ALL DAY VISIT TO THE SOMERSET LEVELS
WEATHER: a glorious, sunny day, but a very cold easterly wind. Temp 6 – 17C
I’m getting quite used to being out of lockdown and ‘off the leash’. For the third day running I went off ‘patch’ for some excellent birding. Dawn and I set off before 9am and headed to Ham Wall RSPB Reserve on the Somerset Levels. You know you are going to have a great day out when you visit these fantastic marshlands and today was no exception.
our first Cowslips of the year, seen in the car park at Ham Wall
In the main car park we were quite sheltered from the wind and it felt quite warm, the bird song was the best of the year so far, we could hear Chiffchaff, Blackcap, Cetti’s Warbler, Robin, Song Thrush, Blackbird, Blue & Great Tits and a Wren. Wherever we went for that first hour we could hear Great Bitterns ‘booming’ from all directions in the vast reedbeds.
Eurasian Teal seen at Meare Heath
We headed across to Shapwick Heath because yesterday there was a male Garganey in the Meare Heath Pool along the way we saw Cetti’s Warbler, Blackcap, Willow Warbler, Chiffchaff and many common woodland species. In the pool at Meare Heath we listed: Tufted Duck, Shoveler, Gadwall, Wigeon, Mallard, Little & Great Egret, Mute Swan, Cormorant and Common Coot. There was no sign of the Garganey Duck so we continued along the main ‘drain’ to Noah’s Lake.
A view of Noah's Lake from the hide
In the woodland along the shore of the Lake we saw Great Spotted Woodpecker, Long-tailed Tit and to my great delight a couple of Redpolls were feeding in the willow trees.
my bird of the day Common Redpoll, a female
From the raised hide at Noah’s Lake we spent a lovely time looking over the water which was loaded with many ducks, geese, swans and above the water there were hundreds of Sand martins with a few Barn swallows. The lake was alive with movement, colour and noise. Just below us a sheltered area of water was full of tiny fish and a huge Pike was chasing around after them. All of a sudden a huge swarm of the tiny fish would jump out of the water followed by the huge Pike with gaping mouth, I tried to capture the action on video but failed miserably.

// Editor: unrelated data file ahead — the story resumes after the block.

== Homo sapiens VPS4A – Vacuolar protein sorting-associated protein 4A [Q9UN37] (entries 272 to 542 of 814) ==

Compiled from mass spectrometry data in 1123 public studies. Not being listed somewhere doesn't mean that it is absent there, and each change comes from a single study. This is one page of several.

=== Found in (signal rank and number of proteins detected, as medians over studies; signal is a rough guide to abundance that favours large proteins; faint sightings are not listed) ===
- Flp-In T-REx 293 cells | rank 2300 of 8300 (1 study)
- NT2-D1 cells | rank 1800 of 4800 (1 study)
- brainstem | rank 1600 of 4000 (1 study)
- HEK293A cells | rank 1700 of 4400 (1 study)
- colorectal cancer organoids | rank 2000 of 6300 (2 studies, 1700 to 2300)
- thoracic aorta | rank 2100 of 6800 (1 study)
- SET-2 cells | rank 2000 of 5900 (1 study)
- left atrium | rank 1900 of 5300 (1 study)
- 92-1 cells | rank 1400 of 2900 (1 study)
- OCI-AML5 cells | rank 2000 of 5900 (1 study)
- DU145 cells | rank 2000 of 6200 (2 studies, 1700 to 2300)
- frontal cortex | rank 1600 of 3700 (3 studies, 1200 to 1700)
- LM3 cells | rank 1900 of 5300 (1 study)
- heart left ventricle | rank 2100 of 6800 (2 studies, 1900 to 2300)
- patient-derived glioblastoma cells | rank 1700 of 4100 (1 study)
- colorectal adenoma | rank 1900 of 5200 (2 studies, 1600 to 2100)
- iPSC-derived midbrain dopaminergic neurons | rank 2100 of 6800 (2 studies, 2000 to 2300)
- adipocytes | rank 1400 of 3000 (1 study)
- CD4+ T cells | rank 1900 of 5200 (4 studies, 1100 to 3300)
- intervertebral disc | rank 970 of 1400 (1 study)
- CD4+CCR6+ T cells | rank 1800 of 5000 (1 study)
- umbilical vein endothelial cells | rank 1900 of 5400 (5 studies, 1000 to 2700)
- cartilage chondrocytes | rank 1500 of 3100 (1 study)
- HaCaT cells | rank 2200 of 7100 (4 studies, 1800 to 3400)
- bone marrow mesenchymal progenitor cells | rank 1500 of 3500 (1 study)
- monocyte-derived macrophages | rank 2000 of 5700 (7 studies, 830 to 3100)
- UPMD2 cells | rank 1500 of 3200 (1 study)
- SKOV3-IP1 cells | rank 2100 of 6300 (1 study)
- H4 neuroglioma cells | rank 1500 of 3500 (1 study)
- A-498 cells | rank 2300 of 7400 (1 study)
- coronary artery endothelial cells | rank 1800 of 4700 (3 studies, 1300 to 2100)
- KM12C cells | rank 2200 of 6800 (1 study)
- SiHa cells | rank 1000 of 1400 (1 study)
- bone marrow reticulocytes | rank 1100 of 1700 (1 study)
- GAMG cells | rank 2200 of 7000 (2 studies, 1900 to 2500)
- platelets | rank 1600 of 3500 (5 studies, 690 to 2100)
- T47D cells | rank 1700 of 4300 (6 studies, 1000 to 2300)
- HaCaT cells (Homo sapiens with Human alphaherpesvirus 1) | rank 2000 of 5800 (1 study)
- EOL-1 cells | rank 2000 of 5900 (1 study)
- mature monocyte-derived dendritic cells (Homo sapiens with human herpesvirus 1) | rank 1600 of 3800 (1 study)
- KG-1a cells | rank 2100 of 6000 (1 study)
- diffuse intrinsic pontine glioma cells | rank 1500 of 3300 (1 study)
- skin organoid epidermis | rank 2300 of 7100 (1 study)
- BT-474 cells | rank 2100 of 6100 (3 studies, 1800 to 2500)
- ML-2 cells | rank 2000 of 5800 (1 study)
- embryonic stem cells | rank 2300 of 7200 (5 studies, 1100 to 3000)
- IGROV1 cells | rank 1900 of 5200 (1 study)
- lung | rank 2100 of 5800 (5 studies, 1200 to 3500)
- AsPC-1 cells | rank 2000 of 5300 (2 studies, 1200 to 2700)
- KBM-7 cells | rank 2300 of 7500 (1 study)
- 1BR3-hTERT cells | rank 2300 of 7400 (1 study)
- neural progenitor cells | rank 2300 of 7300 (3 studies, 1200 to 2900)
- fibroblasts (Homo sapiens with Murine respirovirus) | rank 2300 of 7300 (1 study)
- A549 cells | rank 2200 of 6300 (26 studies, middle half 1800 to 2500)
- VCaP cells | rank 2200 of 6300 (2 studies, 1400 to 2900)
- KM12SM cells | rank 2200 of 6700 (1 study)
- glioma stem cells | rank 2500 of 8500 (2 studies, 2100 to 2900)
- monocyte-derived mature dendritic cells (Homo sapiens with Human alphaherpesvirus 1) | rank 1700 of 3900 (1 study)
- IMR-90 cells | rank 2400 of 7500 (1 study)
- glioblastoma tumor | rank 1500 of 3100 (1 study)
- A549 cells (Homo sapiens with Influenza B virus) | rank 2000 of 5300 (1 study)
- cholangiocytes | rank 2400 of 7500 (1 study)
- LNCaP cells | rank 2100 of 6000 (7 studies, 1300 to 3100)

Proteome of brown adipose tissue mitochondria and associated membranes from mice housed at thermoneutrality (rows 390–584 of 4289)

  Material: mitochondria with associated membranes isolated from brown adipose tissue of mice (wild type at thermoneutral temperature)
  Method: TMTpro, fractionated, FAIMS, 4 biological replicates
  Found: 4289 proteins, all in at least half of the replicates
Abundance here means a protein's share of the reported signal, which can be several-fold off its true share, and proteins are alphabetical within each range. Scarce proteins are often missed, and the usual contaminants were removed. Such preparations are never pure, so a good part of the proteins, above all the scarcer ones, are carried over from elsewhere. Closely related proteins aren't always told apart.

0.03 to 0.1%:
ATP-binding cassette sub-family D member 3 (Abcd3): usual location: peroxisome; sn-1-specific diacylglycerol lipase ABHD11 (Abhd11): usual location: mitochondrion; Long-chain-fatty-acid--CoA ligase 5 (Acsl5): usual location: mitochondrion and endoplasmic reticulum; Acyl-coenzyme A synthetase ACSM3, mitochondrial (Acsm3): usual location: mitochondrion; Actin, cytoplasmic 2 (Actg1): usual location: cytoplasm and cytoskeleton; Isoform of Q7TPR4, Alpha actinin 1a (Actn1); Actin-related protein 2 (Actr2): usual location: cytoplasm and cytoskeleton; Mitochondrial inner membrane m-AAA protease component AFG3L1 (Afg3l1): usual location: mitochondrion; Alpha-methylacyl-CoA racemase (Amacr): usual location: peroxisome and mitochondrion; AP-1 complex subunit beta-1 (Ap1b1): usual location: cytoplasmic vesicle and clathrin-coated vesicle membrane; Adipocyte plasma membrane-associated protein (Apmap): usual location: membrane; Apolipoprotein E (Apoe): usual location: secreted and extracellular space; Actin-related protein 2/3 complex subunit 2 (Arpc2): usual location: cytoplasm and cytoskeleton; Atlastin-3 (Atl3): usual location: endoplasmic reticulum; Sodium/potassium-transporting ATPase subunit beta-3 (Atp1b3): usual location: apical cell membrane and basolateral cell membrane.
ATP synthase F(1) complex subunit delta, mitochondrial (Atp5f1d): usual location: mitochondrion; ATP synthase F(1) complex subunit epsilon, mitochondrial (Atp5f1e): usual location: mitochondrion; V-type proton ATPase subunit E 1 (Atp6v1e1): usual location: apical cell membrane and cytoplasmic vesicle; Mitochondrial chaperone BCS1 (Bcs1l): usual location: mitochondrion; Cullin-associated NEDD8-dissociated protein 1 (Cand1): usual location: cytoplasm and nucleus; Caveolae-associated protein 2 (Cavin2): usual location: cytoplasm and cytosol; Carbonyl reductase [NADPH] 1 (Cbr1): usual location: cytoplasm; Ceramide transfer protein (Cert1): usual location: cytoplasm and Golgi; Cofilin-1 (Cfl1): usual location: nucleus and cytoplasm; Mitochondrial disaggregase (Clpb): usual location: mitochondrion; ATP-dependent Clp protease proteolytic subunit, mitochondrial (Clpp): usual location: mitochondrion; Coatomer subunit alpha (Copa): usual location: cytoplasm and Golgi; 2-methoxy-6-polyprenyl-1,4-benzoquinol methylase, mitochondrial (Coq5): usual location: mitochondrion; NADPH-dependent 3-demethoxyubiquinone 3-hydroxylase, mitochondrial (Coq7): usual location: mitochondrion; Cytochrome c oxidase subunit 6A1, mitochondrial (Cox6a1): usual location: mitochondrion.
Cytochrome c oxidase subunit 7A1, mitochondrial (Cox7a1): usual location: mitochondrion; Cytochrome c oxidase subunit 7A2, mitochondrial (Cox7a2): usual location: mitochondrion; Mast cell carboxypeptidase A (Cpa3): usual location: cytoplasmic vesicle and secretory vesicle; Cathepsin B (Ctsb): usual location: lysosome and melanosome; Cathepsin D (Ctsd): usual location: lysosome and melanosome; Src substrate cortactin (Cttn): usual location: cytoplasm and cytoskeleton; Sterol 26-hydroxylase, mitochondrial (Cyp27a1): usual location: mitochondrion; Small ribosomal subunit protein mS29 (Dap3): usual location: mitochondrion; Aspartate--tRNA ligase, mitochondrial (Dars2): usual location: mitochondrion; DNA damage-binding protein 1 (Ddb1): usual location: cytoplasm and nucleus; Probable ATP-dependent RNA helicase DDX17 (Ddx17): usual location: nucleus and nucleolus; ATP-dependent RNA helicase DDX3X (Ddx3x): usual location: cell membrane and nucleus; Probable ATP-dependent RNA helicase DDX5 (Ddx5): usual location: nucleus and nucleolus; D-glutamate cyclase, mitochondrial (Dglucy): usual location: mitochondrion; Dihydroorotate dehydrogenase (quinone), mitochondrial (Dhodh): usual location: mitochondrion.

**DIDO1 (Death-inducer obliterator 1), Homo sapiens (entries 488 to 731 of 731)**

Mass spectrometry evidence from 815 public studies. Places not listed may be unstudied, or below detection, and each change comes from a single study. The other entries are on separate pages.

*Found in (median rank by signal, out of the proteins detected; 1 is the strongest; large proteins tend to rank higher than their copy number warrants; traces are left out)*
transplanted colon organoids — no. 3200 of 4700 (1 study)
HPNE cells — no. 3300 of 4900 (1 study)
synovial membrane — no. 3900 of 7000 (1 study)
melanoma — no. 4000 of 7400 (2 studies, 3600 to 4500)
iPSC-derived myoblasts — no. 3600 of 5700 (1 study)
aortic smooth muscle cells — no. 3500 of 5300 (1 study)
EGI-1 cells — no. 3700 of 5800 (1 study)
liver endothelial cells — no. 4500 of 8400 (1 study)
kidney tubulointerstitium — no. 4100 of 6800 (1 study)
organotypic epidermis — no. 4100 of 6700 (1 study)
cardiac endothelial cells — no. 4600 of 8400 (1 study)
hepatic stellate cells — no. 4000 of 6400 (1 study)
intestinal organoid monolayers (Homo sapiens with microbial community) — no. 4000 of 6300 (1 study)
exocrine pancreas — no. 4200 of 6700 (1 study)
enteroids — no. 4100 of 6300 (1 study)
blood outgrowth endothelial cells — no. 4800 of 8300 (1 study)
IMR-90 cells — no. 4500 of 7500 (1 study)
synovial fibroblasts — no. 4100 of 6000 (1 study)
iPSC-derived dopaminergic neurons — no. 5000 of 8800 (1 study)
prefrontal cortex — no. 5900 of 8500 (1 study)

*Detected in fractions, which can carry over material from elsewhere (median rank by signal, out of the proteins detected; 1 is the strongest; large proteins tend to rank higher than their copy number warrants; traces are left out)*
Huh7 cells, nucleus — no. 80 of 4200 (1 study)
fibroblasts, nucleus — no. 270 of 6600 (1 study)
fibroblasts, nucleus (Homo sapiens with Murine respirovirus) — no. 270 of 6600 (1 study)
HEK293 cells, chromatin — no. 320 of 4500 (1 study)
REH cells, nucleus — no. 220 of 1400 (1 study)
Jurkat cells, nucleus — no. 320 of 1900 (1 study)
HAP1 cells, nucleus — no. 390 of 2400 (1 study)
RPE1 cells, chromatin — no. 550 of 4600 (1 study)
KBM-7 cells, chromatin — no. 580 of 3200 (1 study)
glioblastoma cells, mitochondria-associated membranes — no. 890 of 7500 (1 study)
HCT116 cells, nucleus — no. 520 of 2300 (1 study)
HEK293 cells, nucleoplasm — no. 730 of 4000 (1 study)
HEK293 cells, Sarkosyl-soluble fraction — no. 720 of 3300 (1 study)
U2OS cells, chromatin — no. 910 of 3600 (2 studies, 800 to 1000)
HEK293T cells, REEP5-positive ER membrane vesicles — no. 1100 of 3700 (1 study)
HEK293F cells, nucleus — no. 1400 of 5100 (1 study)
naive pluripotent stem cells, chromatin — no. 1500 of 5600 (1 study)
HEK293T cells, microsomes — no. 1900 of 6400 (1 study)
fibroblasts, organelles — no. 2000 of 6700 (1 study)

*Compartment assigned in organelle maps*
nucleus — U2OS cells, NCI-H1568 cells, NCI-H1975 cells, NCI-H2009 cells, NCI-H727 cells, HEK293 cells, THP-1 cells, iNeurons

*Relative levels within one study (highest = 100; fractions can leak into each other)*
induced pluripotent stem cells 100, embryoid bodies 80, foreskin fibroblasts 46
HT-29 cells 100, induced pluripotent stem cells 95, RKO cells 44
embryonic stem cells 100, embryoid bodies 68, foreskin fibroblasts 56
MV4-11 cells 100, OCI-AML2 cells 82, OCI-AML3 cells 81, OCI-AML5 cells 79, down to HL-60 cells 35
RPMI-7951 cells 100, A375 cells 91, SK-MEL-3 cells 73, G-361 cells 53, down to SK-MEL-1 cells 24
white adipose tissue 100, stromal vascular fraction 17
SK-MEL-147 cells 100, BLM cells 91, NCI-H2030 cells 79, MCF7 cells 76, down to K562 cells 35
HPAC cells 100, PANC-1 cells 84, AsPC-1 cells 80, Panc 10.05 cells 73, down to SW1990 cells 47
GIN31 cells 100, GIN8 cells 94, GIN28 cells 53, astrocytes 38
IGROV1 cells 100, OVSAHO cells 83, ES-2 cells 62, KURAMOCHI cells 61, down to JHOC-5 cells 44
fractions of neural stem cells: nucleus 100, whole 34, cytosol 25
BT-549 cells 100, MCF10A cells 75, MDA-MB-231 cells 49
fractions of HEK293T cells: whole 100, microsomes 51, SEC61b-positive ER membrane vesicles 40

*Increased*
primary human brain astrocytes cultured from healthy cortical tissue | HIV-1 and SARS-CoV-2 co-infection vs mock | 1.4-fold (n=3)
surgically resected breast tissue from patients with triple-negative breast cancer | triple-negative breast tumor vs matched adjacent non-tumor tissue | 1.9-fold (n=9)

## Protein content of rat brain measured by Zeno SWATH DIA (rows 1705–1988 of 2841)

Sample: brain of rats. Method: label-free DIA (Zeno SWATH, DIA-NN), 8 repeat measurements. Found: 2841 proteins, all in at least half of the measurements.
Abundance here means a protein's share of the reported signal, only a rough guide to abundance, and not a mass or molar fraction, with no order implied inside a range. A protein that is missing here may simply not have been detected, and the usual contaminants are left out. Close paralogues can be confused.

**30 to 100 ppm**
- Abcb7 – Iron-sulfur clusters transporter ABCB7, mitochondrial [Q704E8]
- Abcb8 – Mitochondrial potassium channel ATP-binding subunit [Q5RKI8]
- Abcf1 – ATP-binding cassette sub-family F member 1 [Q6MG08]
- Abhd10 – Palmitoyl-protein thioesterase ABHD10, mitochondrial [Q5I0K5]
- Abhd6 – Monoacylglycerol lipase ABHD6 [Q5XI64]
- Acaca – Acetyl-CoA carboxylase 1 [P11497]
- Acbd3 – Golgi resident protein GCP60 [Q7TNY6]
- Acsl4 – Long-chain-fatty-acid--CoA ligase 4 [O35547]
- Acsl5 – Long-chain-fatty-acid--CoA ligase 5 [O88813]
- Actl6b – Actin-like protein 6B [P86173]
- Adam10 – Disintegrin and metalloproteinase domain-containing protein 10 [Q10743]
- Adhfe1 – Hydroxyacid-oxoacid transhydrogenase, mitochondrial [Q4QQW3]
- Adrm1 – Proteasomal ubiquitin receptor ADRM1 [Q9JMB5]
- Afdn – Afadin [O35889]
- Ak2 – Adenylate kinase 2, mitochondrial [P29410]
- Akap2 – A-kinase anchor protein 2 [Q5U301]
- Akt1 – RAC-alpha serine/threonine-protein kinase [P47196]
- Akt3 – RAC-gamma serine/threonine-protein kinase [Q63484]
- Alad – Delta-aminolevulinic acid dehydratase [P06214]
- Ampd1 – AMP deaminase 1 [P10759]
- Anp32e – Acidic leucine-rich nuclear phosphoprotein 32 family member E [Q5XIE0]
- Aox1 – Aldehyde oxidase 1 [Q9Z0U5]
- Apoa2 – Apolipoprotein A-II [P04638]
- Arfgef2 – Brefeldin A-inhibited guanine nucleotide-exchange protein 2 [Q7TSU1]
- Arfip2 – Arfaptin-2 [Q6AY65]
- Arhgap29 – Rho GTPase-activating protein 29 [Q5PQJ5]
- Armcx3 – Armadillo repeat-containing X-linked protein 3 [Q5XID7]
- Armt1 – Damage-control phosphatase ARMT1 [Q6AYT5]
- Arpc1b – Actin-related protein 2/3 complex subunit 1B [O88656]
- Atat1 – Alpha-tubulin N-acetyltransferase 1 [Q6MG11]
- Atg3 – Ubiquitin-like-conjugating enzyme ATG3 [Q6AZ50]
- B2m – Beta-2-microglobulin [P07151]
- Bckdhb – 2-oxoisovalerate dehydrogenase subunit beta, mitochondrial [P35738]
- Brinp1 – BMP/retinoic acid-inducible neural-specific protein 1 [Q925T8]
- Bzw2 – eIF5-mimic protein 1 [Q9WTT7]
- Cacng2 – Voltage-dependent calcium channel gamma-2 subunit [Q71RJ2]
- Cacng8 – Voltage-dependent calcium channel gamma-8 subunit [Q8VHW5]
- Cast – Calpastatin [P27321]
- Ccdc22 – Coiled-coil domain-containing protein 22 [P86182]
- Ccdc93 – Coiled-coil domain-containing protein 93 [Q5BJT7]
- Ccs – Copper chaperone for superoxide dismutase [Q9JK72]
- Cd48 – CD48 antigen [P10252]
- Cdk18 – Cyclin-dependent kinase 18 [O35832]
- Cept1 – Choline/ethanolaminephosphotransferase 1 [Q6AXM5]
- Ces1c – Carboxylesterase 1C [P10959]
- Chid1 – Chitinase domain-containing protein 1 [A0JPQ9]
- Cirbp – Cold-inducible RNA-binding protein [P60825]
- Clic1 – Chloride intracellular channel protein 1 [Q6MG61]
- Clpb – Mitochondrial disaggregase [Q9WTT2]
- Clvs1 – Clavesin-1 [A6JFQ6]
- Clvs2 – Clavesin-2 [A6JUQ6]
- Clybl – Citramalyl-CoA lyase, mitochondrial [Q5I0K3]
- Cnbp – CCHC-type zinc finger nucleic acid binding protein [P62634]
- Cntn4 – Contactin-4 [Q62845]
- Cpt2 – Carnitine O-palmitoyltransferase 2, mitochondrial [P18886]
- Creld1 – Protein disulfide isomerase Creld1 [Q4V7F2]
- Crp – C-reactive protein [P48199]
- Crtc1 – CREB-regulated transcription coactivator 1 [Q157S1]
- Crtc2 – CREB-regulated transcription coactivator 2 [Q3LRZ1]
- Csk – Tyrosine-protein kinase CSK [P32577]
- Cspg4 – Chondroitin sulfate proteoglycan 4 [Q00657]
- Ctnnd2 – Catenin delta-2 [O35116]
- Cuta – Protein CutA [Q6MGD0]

A Greylag Goose with Wigeon, a Coot and at least six Sand Martins are in this picture
We searched for an Osprey which was not forthcoming, despite this we had a wonderful time watching the hundreds of ducks on the water, we added Greylag and Canada Geese to the list as well as Grey Heron, Common Pochard, Moorhen and we saw more Marsh Harriers.
the sheltered water below the hide with a Great Crested Grebe
Back at the car park we stopped to buy a drink before we set off along the main track into Ham Wall Reserve. All along the track we heard more warblers in song, I also heard a Water Rail and from the Viewing Platform number 1 we added Northern Lapwing and Northern Pintail to the list. We continued to Viewing Platform No. 2 missing out a visit to the Avalon Hide which was still closed because of covid. More Harriers appeared and more Bitterns ‘boomed’ but not one of them showed.
a Little Mix of birds, Eurasian Teal, Northern Shoveler, Common Pochard and a Northern Lapwing
From VP No. 2 we added Common Snipe to the list and we watched many of the species already mentioned. We made our way back to car park and along the way we saw two Black-tailed Godwits on the first pool.
two Black-tailed Godwits, unfortunately they are both fast asleep.
where we collected our picnic and sat on a bench overlooking a small pool. We then saw a Grass Snake swimming across the pool and the warmer weather had coaxed out a number of butterflies, Dawn spotted our first Orange-tip Butterfly and then we saw both Large and Small Whites as we as Peacock and Red Admiral.
A Grass Snake swimming across the pool
After lunch we set off in search of Cattle Egrets, we drove to Tealham Moor and then to Mudgely, we struck a blank in both places, so our last resort was a trip to Catcott Low RSPB Reserve, where the egrets are usually found.
No Cattle Egrets this time, only two Little Egrets were present. The pool in front of the hide was littered with Eurasian Teal, a few Shoveler, a couple of Eurasian Wigeon and in the distance two male Pintail were feeding. Then I spotted a single wader, it was a Ruff which was a good sighting for the levels and then I found a dodgy looking Teal. It had the wrong head shape, colour and bill shape but looked nothing like any type of Teal I know. It was probably a hybrid of some kind. Later, at home, I checked websites and found similar looking birds which were Chiloe Wigeon crossed with Eurasian Teal!!
the single Ruff
the dodgy looking Teal-like bird
Back at home by 4pm completed our day out, we saw Fez the Pheasant in the garden, Green Woodpecker and Red-legged Partridges in the meadow and a cup of tea/coffee in the kitchen!